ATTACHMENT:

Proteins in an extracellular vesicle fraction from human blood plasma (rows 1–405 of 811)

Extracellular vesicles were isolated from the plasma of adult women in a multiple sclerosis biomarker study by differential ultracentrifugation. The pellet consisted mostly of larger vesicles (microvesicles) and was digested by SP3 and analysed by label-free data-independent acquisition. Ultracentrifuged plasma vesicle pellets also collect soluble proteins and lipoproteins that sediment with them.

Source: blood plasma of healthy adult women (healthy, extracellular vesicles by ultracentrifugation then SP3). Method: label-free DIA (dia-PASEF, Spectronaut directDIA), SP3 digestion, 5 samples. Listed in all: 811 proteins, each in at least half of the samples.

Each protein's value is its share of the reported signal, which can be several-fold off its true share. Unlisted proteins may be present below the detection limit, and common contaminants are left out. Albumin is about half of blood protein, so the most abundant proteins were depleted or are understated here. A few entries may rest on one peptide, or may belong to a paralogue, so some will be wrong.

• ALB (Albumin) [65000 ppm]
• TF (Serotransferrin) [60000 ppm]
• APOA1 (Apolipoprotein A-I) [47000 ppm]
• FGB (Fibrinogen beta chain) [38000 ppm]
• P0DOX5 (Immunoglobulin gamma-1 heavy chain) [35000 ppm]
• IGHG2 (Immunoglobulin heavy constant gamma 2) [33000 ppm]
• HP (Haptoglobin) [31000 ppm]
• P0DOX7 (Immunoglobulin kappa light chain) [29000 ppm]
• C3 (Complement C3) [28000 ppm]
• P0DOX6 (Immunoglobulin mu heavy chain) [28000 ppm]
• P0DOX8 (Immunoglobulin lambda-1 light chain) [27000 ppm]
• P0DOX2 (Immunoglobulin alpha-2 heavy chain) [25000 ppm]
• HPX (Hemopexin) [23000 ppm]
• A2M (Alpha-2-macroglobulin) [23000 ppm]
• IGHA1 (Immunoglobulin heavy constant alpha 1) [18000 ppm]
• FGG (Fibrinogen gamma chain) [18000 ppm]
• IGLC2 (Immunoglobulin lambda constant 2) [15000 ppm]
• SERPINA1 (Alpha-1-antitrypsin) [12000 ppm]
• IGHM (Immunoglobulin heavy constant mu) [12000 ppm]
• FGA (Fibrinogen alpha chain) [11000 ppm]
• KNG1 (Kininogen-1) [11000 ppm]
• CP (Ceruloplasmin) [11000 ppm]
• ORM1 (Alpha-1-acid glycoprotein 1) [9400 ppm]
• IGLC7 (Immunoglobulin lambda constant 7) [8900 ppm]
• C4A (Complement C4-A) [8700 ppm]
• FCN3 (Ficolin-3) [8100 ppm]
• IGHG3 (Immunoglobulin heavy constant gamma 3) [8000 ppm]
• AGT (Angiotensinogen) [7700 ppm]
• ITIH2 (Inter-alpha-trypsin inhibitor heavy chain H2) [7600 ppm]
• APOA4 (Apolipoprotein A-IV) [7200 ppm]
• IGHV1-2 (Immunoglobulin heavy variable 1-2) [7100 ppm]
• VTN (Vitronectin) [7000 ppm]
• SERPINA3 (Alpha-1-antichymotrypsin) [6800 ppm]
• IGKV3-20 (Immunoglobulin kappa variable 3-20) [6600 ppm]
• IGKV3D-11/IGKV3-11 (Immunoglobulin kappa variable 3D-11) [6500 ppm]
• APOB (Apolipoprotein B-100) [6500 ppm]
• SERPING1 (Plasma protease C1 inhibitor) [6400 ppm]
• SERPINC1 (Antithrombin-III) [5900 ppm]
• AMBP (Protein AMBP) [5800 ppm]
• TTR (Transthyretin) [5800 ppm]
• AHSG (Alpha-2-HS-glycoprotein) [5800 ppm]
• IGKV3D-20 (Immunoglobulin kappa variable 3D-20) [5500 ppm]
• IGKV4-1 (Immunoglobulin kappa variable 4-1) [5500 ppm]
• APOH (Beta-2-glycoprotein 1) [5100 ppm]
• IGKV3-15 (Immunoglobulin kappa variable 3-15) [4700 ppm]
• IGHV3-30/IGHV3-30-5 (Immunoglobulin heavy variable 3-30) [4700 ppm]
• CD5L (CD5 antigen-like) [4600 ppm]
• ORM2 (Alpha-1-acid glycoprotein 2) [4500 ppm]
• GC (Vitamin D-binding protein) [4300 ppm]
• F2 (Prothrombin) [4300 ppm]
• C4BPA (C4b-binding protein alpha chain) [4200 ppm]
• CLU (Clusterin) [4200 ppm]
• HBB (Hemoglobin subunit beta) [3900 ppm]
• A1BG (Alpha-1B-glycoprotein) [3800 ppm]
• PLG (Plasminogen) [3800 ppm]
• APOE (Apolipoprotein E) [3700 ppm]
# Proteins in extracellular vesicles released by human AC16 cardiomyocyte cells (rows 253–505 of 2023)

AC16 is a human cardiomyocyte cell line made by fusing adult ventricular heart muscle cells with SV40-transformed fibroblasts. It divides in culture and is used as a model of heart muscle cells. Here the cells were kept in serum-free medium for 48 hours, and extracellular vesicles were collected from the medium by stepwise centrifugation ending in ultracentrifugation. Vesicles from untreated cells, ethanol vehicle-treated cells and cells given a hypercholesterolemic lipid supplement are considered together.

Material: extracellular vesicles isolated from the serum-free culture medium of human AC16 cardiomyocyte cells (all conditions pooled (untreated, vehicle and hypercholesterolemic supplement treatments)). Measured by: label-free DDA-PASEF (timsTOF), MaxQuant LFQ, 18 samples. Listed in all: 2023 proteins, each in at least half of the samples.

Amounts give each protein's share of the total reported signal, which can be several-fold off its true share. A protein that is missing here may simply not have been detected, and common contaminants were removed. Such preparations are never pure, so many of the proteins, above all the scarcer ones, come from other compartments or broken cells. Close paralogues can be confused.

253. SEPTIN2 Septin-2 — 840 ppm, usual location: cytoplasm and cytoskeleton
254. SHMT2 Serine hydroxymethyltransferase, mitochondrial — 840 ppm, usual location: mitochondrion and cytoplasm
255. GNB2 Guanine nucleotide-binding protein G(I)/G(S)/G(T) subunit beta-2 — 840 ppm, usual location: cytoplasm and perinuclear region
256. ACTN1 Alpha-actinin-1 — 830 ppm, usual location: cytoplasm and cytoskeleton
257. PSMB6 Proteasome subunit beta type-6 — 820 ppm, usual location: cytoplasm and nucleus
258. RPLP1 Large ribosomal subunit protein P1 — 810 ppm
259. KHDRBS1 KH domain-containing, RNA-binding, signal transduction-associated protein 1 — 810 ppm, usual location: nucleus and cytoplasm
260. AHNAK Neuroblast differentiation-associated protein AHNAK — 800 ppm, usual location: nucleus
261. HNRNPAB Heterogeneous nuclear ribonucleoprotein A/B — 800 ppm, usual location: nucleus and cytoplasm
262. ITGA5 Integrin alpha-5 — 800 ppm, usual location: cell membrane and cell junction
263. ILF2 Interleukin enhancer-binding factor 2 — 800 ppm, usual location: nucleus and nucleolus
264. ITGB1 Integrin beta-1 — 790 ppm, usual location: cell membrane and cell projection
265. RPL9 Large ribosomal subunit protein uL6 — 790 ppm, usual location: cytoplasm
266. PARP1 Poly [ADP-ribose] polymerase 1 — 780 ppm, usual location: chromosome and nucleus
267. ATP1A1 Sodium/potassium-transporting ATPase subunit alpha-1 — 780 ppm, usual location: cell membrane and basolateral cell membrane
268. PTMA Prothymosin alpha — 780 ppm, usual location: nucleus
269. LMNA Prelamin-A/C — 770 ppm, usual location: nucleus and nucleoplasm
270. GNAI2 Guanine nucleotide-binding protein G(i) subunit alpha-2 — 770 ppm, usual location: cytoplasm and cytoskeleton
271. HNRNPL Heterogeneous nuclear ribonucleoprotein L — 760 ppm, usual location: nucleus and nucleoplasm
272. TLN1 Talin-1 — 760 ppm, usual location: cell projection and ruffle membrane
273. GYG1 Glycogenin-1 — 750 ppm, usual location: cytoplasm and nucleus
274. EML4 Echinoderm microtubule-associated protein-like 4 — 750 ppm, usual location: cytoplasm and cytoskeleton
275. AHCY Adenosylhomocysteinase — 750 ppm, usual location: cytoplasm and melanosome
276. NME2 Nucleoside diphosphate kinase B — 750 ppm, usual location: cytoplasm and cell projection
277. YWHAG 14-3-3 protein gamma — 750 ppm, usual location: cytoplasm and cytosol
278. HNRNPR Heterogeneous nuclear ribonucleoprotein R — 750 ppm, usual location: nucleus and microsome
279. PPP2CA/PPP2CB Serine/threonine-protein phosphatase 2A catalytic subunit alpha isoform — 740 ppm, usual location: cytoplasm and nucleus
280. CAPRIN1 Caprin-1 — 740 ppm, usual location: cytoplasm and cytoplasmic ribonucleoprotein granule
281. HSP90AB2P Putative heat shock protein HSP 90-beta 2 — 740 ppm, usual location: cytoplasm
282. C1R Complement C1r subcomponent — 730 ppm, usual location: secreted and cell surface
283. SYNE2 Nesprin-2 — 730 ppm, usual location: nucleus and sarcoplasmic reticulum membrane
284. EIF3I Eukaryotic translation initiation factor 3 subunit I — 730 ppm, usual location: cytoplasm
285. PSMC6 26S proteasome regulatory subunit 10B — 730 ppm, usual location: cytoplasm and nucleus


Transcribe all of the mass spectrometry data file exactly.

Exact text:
Proteins in an extracellular vesicle fraction from human blood plasma (rows 1–405 of 811)

Extracellular vesicles were isolated from the plasma of adult women in a multiple sclerosis biomarker study by differential ultracentrifugation. The pellet consisted mostly of larger vesicles (microvesicles) and was digested by SP3 and analysed by label-free data-independent acquisition. Ultracentrifuged plasma vesicle pellets also collect soluble proteins and lipoproteins that sediment with them.

Source: blood plasma of healthy adult women (healthy, extracellular vesicles by ultracentrifugation then SP3). Method: label-free DIA (dia-PASEF, Spectronaut directDIA), SP3 digestion, 5 samples. Listed in all: 811 proteins, each in at least half of the samples.

Each protein's value is its share of the reported signal, which can be several-fold off its true share. Unlisted proteins may be present below the detection limit, and common contaminants are left out. Albumin is about half of blood protein, so the most abundant proteins were depleted or are understated here. A few entries may rest on one peptide, or may belong to a paralogue, so some will be wrong.

• ALB (Albumin) [65000 ppm]
• TF (Serotransferrin) [60000 ppm]
• APOA1 (Apolipoprotein A-I) [47000 ppm]
• FGB (Fibrinogen beta chain) [38000 ppm]
• P0DOX5 (Immunoglobulin gamma-1 heavy chain) [35000 ppm]
• IGHG2 (Immunoglobulin heavy constant gamma 2) [33000 ppm]
• HP (Haptoglobin) [31000 ppm]
• P0DOX7 (Immunoglobulin kappa light chain) [29000 ppm]
• C3 (Complement C3) [28000 ppm]
• P0DOX6 (Immunoglobulin mu heavy chain) [28000 ppm]
• P0DOX8 (Immunoglobulin lambda-1 light chain) [27000 ppm]
• P0DOX2 (Immunoglobulin alpha-2 heavy chain) [25000 ppm]
• HPX (Hemopexin) [23000 ppm]
• A2M (Alpha-2-macroglobulin) [23000 ppm]
• IGHA1 (Immunoglobulin heavy constant alpha 1) [18000 ppm]
• FGG (Fibrinogen gamma chain) [18000 ppm]
• IGLC2 (Immunoglobulin lambda constant 2) [15000 ppm]
• SERPINA1 (Alpha-1-antitrypsin) [12000 ppm]
• IGHM (Immunoglobulin heavy constant mu) [12000 ppm]
• FGA (Fibrinogen alpha chain) [11000 ppm]
• KNG1 (Kininogen-1) [11000 ppm]
• CP (Ceruloplasmin) [11000 ppm]
• ORM1 (Alpha-1-acid glycoprotein 1) [9400 ppm]
• IGLC7 (Immunoglobulin lambda constant 7) [8900 ppm]
• C4A (Complement C4-A) [8700 ppm]
• FCN3 (Ficolin-3) [8100 ppm]
• IGHG3 (Immunoglobulin heavy constant gamma 3) [8000 ppm]
• AGT (Angiotensinogen) [7700 ppm]
• ITIH2 (Inter-alpha-trypsin inhibitor heavy chain H2) [7600 ppm]
• APOA4 (Apolipoprotein A-IV) [7200 ppm]
• IGHV1-2 (Immunoglobulin heavy variable 1-2) [7100 ppm]
• VTN (Vitronectin) [7000 ppm]
• SERPINA3 (Alpha-1-antichymotrypsin) [6800 ppm]
• IGKV3-20 (Immunoglobulin kappa variable 3-20) [6600 ppm]
• IGKV3D-11/IGKV3-11 (Immunoglobulin kappa variable 3D-11) [6500 ppm]
• APOB (Apolipoprotein B-100) [6500 ppm]
• SERPING1 (Plasma protease C1 inhibitor) [6400 ppm]
• SERPINC1 (Antithrombin-III) [5900 ppm]
• AMBP (Protein AMBP) [5800 ppm]
• TTR (Transthyretin) [5800 ppm]
• AHSG (Alpha-2-HS-glycoprotein) [5800 ppm]
• IGKV3D-20 (Immunoglobulin kappa variable 3D-20) [5500 ppm]
• IGKV4-1 (Immunoglobulin kappa variable 4-1) [5500 ppm]
• APOH (Beta-2-glycoprotein 1) [5100 ppm]
• IGKV3-15 (Immunoglobulin kappa variable 3-15) [4700 ppm]
• IGHV3-30/IGHV3-30-5 (Immunoglobulin heavy variable 3-30) [4700 ppm]
• CD5L (CD5 antigen-like) [4600 ppm]
• ORM2 (Alpha-1-acid glycoprotein 2) [4500 ppm]
• GC (Vitamin D-binding protein) [4300 ppm]
• F2 (Prothrombin) [4300 ppm]
• C4BPA (C4b-binding protein alpha chain) [4200 ppm]
• CLU (Clusterin) [4200 ppm]
• HBB (Hemoglobin subunit beta) [3900 ppm]
• A1BG (Alpha-1B-glycoprotein) [3800 ppm]
• PLG (Plasminogen) [3800 ppm]
• APOE (Apolipoprotein E) [3700 ppm]
# Proteins in extracellular vesicles released by human AC16 cardiomyocyte cells (rows 253–505 of 2023)

AC16 is a human cardiomyocyte cell line made by fusing adult ventricular heart muscle cells with SV40-transformed fibroblasts. It divides in culture and is used as a model of heart muscle cells. Here the cells were kept in serum-free medium for 48 hours, and extracellular vesicles were collected from the medium by stepwise centrifugation ending in ultracentrifugation. Vesicles from untreated cells, ethanol vehicle-treated cells and cells given a hypercholesterolemic lipid supplement are considered together.

Material: extracellular vesicles isolated from the serum-free culture medium of human AC16 cardiomyocyte cells (all conditions pooled (untreated, vehicle and hypercholesterolemic supplement treatments)). Measured by: label-free DDA-PASEF (timsTOF), MaxQuant LFQ, 18 samples. Listed in all: 2023 proteins, each in at least half of the samples.

Amounts give each protein's share of the total reported signal, which can be several-fold off its true share. A protein that is missing here may simply not have been detected, and common contaminants were removed. Such preparations are never pure, so many of the proteins, above all the scarcer ones, come from other compartments or broken cells. Close paralogues can be confused.

253. SEPTIN2 Septin-2 — 840 ppm, usual location: cytoplasm and cytoskeleton
254. SHMT2 Serine hydroxymethyltransferase, mitochondrial — 840 ppm, usual location: mitochondrion and cytoplasm
255. GNB2 Guanine nucleotide-binding protein G(I)/G(S)/G(T) subunit beta-2 — 840 ppm, usual location: cytoplasm and perinuclear region
256. ACTN1 Alpha-actinin-1 — 830 ppm, usual location: cytoplasm and cytoskeleton
257. PSMB6 Proteasome subunit beta type-6 — 820 ppm, usual location: cytoplasm and nucleus
258. RPLP1 Large ribosomal subunit protein P1 — 810 ppm
259. KHDRBS1 KH domain-containing, RNA-binding, signal transduction-associated protein 1 — 810 ppm, usual location: nucleus and cytoplasm
260. AHNAK Neuroblast differentiation-associated protein AHNAK — 800 ppm, usual location: nucleus
261. HNRNPAB Heterogeneous nuclear ribonucleoprotein A/B — 800 ppm, usual location: nucleus and cytoplasm
262. ITGA5 Integrin alpha-5 — 800 ppm, usual location: cell membrane and cell junction
263. ILF2 Interleukin enhancer-binding factor 2 — 800 ppm, usual location: nucleus and nucleolus
264. ITGB1 Integrin beta-1 — 790 ppm, usual location: cell membrane and cell projection
265. RPL9 Large ribosomal subunit protein uL6 — 790 ppm, usual location: cytoplasm
266. PARP1 Poly [ADP-ribose] polymerase 1 — 780 ppm, usual location: chromosome and nucleus
267. ATP1A1 Sodium/potassium-transporting ATPase subunit alpha-1 — 780 ppm, usual location: cell membrane and basolateral cell membrane
268. PTMA Prothymosin alpha — 780 ppm, usual location: nucleus
269. LMNA Prelamin-A/C — 770 ppm, usual location: nucleus and nucleoplasm
270. GNAI2 Guanine nucleotide-binding protein G(i) subunit alpha-2 — 770 ppm, usual location: cytoplasm and cytoskeleton
271. HNRNPL Heterogeneous nuclear ribonucleoprotein L — 760 ppm, usual location: nucleus and nucleoplasm
272. TLN1 Talin-1 — 760 ppm, usual location: cell projection and ruffle membrane
273. GYG1 Glycogenin-1 — 750 ppm, usual location: cytoplasm and nucleus
274. EML4 Echinoderm microtubule-associated protein-like 4 — 750 ppm, usual location: cytoplasm and cytoskeleton
275. AHCY Adenosylhomocysteinase — 750 ppm, usual location: cytoplasm and melanosome
276. NME2 Nucleoside diphosphate kinase B — 750 ppm, usual location: cytoplasm and cell projection
277. YWHAG 14-3-3 protein gamma — 750 ppm, usual location: cytoplasm and cytosol
278. HNRNPR Heterogeneous nuclear ribonucleoprotein R — 750 ppm, usual location: nucleus and microsome
279. PPP2CA/PPP2CB Serine/threonine-protein phosphatase 2A catalytic subunit alpha isoform — 740 ppm, usual location: cytoplasm and nucleus
280. CAPRIN1 Caprin-1 — 740 ppm, usual location: cytoplasm and cytoplasmic ribonucleoprotein granule
281. HSP90AB2P Putative heat shock protein HSP 90-beta 2 — 740 ppm, usual location: cytoplasm
282. C1R Complement C1r subcomponent — 730 ppm, usual location: secreted and cell surface
283. SYNE2 Nesprin-2 — 730 ppm, usual location: nucleus and sarcoplasmic reticulum membrane
284. EIF3I Eukaryotic translation initiation factor 3 subunit I — 730 ppm, usual location: cytoplasm
285. PSMC6 26S proteasome regulatory subunit 10B — 730 ppm, usual location: cytoplasm and nucleus